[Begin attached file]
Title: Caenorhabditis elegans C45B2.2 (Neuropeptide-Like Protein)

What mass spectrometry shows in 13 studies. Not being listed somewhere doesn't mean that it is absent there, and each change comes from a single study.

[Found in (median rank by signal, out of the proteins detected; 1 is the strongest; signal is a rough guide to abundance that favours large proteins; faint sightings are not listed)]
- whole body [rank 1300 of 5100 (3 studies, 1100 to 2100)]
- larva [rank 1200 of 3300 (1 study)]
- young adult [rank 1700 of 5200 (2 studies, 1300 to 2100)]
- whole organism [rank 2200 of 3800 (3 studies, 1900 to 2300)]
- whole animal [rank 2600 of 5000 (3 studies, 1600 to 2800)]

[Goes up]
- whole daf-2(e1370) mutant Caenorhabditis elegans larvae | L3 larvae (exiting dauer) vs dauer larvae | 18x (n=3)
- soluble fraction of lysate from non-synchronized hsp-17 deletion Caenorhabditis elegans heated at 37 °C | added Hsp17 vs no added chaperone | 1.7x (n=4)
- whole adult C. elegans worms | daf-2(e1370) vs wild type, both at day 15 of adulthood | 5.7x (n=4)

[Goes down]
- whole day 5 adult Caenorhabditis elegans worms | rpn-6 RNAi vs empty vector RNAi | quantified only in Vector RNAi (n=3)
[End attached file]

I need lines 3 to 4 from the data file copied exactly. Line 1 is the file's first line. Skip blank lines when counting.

[Found in (median rank by signal, out of the proteins detected; 1 is the strongest; signal is a rough guide to abundance that favours large proteins; faint sightings are not listed)]
- whole body [rank 1300 of 5100 (3 studies, 1100 to 2100)]